I'm going to a party tonight. They will serve beer and I will have to bring my own cider if I want something to drink. I've eaten dinner ahead of time because I will not be able to snack at the party. Even if there is gluten-free food there will be cracker crumbs everywhere because nobody cares that their crumbs make me unable to eat. I will have a bag of dried fruit in nuts in my purse in case the party goes late and I get hungry. I HATE that, not being able to even pick up a stupid carrot stick for fear of CC. I will enjoy the company though, so that's why I'm going.

You have to enjoy the friendships you have, even if they're not celiac/diabetic and don't fully understand what you're coping with. It sounds like your friends are pretty cool if they go out of their way for you. And yeah, I know that salad dinner all too well. And that awkward feeling that I'm asking my friends to change plans...again. Thing is, my friends really don't mind. I bet yours don't either. We like hanging out and the food really isn't that important.

As far as dating, we have a built-in jerk detector. If a girl is more interested in what you eat than who you are, you know right away that she is shallow and probably not worth your time. I don't even bother with a second date if the guy gives me a hard time about my diet. I mean what will he give me a hard time about next??? There will be a time when a girl will come along who thinks you're awesome, and she won't care in the least that you eat a lot of salad and carry insulin with you.

On the bad days, you just gotta grit your teeth and hang in there. Come here and we'll commiserate because we all go through the same awkward social stuff.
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#5 Lisa

 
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Posted 23 June 2012 - 05:36 PM

Welcome to the board! Do you mind an answer from an adult? Because I sure feel the way you do sometimes.

I'm going to a party tonight. They will serve beer and I will have to bring my own cider if I want something to drink. I've eaten dinner ahead of time because I will not be able to snack at the party. Even if there is gluten-free food there will be cracker crumbs everywhere because nobody cares that their crumbs make me unable to eat. I will have a bag of dried fruit in nuts in my purse in case the party goes late and I get hungry. I HATE that, not being able to even pick up a stupid carrot stick for fear of CC. I will enjoy the company though, so that's why I'm going.

You have to enjoy the friendships you have, even if they're not celiac/diabetic and don't fully understand what you're coping with. It sounds like your friends are pretty cool if they go out of their way for you. And yeah, I know that salad dinner all too well. And that awkward feeling that I'm asking my friends to change plans...again. Thing is, my friends really don't mind. I bet yours don't either. We like hanging out and the food really isn't that important.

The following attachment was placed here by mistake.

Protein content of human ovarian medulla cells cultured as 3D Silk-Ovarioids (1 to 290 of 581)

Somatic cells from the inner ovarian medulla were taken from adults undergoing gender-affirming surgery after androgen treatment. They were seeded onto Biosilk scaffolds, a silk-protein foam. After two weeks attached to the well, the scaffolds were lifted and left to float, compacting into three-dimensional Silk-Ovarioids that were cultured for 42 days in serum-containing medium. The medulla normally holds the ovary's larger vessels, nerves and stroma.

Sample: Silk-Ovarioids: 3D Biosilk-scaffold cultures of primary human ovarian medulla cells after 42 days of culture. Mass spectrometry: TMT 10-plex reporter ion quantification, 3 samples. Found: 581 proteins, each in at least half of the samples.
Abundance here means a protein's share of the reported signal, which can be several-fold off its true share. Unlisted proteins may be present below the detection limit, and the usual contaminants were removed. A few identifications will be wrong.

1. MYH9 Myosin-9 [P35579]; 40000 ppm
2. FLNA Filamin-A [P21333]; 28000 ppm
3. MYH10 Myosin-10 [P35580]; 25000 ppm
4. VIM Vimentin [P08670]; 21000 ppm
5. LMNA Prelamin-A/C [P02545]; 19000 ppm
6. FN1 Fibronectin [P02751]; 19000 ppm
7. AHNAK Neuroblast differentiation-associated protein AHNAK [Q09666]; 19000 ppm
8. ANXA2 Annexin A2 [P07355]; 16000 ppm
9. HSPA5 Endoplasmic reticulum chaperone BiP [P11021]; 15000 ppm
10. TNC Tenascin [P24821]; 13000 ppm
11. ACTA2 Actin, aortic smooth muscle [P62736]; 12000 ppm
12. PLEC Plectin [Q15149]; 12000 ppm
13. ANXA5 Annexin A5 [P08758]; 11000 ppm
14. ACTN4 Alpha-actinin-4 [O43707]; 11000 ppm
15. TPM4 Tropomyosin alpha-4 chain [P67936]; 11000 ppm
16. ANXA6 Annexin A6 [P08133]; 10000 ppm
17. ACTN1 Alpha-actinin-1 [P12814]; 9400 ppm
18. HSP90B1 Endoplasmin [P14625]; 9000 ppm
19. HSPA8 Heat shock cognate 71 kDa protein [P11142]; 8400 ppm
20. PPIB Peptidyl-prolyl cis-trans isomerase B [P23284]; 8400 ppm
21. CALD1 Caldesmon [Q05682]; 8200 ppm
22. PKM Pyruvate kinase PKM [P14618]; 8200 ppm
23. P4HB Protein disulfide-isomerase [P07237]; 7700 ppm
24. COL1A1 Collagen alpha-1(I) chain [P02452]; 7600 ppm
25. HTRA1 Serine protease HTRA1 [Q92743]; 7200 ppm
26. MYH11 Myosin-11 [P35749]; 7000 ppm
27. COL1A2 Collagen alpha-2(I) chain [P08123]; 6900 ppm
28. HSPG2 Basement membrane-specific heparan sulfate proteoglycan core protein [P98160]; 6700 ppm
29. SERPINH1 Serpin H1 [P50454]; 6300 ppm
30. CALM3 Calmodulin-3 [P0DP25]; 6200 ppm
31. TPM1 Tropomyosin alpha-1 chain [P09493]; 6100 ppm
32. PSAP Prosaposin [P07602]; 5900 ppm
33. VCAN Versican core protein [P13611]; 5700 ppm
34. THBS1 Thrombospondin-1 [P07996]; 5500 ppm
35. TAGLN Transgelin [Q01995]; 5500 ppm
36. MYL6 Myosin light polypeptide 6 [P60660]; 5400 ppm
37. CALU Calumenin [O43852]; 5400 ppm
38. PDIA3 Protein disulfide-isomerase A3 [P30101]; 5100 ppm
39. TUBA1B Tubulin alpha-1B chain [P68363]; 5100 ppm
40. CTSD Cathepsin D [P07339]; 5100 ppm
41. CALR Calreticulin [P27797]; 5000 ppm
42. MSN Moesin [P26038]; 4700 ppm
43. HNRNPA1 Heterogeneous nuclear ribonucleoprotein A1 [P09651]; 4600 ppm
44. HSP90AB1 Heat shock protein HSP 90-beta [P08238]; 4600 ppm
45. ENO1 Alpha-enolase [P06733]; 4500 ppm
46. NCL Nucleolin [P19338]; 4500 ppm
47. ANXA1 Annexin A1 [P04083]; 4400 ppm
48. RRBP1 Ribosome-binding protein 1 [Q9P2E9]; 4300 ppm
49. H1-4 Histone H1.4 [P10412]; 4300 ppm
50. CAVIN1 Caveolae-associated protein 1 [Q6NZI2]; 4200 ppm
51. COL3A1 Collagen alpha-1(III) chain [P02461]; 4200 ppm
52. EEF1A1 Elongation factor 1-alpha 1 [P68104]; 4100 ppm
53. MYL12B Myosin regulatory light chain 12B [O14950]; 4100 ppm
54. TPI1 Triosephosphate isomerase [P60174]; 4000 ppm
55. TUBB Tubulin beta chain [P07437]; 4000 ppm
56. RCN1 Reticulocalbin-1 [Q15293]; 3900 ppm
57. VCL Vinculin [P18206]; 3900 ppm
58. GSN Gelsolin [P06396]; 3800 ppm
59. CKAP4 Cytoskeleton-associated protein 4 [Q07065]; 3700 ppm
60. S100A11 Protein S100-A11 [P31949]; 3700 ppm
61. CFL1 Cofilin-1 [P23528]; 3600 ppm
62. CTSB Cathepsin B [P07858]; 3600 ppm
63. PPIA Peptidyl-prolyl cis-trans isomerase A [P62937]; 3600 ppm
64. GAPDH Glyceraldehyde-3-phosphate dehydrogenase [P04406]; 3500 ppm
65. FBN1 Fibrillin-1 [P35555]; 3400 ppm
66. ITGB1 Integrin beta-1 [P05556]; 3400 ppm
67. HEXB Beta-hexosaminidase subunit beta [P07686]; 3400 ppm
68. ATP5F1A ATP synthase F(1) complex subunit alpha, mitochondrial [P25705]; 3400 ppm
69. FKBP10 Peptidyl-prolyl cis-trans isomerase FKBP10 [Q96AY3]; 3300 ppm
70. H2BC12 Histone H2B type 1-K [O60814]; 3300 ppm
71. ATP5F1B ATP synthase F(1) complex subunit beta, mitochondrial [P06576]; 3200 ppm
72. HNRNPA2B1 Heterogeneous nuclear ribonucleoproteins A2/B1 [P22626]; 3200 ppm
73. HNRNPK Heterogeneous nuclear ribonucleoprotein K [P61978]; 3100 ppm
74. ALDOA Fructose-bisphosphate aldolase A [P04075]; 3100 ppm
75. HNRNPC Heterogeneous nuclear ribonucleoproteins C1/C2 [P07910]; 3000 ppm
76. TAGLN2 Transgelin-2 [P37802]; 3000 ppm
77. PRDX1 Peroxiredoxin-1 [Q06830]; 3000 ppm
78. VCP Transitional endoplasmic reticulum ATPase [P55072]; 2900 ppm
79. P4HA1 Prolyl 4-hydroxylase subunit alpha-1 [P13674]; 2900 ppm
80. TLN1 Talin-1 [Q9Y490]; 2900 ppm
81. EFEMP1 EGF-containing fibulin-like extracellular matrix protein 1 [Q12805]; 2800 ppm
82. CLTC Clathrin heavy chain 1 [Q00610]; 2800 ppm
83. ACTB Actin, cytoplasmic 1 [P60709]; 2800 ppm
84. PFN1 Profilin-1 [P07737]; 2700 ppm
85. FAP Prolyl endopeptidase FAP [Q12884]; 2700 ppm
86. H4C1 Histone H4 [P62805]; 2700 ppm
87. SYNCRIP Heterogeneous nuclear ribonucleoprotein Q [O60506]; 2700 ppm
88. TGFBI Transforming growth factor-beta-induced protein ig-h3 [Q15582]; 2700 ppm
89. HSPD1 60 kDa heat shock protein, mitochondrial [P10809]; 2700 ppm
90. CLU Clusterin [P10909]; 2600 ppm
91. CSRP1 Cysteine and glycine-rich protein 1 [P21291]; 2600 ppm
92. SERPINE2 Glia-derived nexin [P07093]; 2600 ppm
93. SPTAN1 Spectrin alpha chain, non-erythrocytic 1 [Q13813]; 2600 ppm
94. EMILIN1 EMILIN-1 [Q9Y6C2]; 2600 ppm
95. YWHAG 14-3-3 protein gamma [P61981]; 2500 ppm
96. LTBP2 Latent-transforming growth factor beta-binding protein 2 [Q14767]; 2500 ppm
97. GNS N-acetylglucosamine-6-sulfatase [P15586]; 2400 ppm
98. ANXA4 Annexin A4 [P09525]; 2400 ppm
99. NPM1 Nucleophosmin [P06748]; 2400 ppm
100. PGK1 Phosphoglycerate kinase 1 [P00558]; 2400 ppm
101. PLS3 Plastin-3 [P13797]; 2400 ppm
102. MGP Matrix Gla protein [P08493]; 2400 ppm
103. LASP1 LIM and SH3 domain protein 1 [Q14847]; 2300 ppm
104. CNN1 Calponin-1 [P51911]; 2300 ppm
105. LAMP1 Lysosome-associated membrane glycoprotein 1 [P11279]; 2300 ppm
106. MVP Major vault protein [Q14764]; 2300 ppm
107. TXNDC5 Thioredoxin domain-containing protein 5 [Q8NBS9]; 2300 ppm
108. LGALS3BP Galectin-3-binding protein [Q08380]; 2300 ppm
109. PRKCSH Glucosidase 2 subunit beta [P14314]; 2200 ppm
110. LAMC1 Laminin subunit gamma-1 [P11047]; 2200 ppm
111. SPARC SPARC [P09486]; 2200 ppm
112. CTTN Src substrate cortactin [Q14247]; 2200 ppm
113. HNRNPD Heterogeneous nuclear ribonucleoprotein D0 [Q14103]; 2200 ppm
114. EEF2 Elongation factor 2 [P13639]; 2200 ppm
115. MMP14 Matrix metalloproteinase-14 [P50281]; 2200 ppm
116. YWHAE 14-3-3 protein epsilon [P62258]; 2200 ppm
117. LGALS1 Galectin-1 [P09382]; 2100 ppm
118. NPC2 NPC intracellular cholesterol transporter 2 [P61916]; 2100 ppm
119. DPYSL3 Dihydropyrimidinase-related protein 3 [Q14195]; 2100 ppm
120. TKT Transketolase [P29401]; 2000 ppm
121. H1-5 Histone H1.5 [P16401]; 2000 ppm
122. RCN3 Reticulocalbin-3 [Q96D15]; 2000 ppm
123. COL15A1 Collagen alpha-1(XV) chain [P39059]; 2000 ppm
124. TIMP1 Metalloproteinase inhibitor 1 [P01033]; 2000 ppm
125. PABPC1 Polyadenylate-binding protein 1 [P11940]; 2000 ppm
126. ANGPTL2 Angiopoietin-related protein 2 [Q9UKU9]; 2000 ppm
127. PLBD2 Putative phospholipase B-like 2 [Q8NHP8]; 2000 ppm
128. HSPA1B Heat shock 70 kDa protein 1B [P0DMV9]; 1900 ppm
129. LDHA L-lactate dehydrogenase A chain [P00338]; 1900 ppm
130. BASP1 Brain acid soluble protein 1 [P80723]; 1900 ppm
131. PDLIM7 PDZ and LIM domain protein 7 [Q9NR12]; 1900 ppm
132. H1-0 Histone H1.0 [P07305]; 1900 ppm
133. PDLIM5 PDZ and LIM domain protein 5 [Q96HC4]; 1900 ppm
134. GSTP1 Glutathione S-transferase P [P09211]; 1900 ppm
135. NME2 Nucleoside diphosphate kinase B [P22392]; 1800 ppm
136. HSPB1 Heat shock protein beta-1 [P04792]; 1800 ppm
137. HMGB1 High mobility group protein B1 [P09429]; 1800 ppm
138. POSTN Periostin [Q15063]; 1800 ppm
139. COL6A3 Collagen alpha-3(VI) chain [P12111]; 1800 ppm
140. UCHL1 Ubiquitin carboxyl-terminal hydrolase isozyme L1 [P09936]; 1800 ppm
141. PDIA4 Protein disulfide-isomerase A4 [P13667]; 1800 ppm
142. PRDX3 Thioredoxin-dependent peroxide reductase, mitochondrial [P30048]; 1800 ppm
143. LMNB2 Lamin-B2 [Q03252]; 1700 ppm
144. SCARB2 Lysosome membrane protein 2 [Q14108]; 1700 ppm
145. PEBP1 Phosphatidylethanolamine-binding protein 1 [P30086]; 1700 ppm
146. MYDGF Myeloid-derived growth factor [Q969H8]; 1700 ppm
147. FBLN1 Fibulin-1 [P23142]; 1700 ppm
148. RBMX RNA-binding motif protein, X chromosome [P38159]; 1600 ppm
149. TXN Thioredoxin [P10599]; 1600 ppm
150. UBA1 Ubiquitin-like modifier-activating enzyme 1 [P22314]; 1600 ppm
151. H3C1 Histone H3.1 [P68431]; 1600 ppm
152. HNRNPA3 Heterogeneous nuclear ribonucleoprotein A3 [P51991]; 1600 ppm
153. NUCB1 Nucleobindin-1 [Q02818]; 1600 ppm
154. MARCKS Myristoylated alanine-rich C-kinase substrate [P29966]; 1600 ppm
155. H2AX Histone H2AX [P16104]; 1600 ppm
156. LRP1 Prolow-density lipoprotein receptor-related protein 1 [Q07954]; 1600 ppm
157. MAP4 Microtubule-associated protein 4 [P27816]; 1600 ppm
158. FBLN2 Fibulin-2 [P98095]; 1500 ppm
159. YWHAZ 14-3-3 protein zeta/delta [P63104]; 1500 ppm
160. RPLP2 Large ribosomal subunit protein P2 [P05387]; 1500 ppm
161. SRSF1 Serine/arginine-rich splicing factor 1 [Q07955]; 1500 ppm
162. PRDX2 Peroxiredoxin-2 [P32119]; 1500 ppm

As far as dating, we have a built-in jerk detector. If a girl is more interested in what you eat than who you are, you know right away that she is shallow and probably not worth your time. I don't even bother with a second date if the guy gives me a hard time about my diet. I mean what will he give me a hard time about next??? There will be a time when a girl will come along who thinks you're awesome, and she won't care in the least that you eat a lot of salad and carry insulin with you.

On the bad days, you just gotta grit your teeth and hang in there. Come here and we'll commiserate because we all go through the same awkward social stuff.

^This made me smile! Probably because it's so true and so very well said, Skylark. Yes...what she said! ;)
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Lisa

Gluten Free - August 15, 2004

"Not all who wander are lost" - JRR Tolkien

#6 DS29790bb

 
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Posted 24 June 2012 - 08:10 AM

Thanks for all your responses, they did help. Once again, sorry for ranting.....it's literally been in my head for five years and I needed to get it all out. I go to school in a large city so there's a lot of options for eating, so I guess I have it pretty good. It would be so nice to meet someone at my school with celiac though.....there are a few diabetics, but I'd much rather have diabetes than celiac. It's much easier. But thanks for all your responses, they did help.....especially the "built in jerk detector" when dating.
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#7 psawyer

 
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Posted 24 June 2012 - 08:49 AM

Hi, and welcome.

I have been dealing with T1 diabetes for 26 years, and have been gluten-free for 12, following a diagnosis of celiac disease.

Of the two, celiac disease has had more impact on my life--pre diagnosis. I was very sick, and for years, nobody could figure out why. As time went on, my symptoms continued to worsen. At the end, I was barely able to function.

These two autoimmune diseases have a statistical correlation. If you have either one, you likelihood of having the other is greater than if you don't. It has been suggested more than once that anyone with T1 should be screened for celiac disease, whether they have symptoms of not.

Both conditions involve dietary restrictions. Of the two, celiac disease is the more rigorous. As a diabetic, I can have occasional sweets, as long as I factor them into my total carbohydrate content, and balance them with insulin. A person with celiac disease must never have any gluten at all. You can not "cheat" occasionally.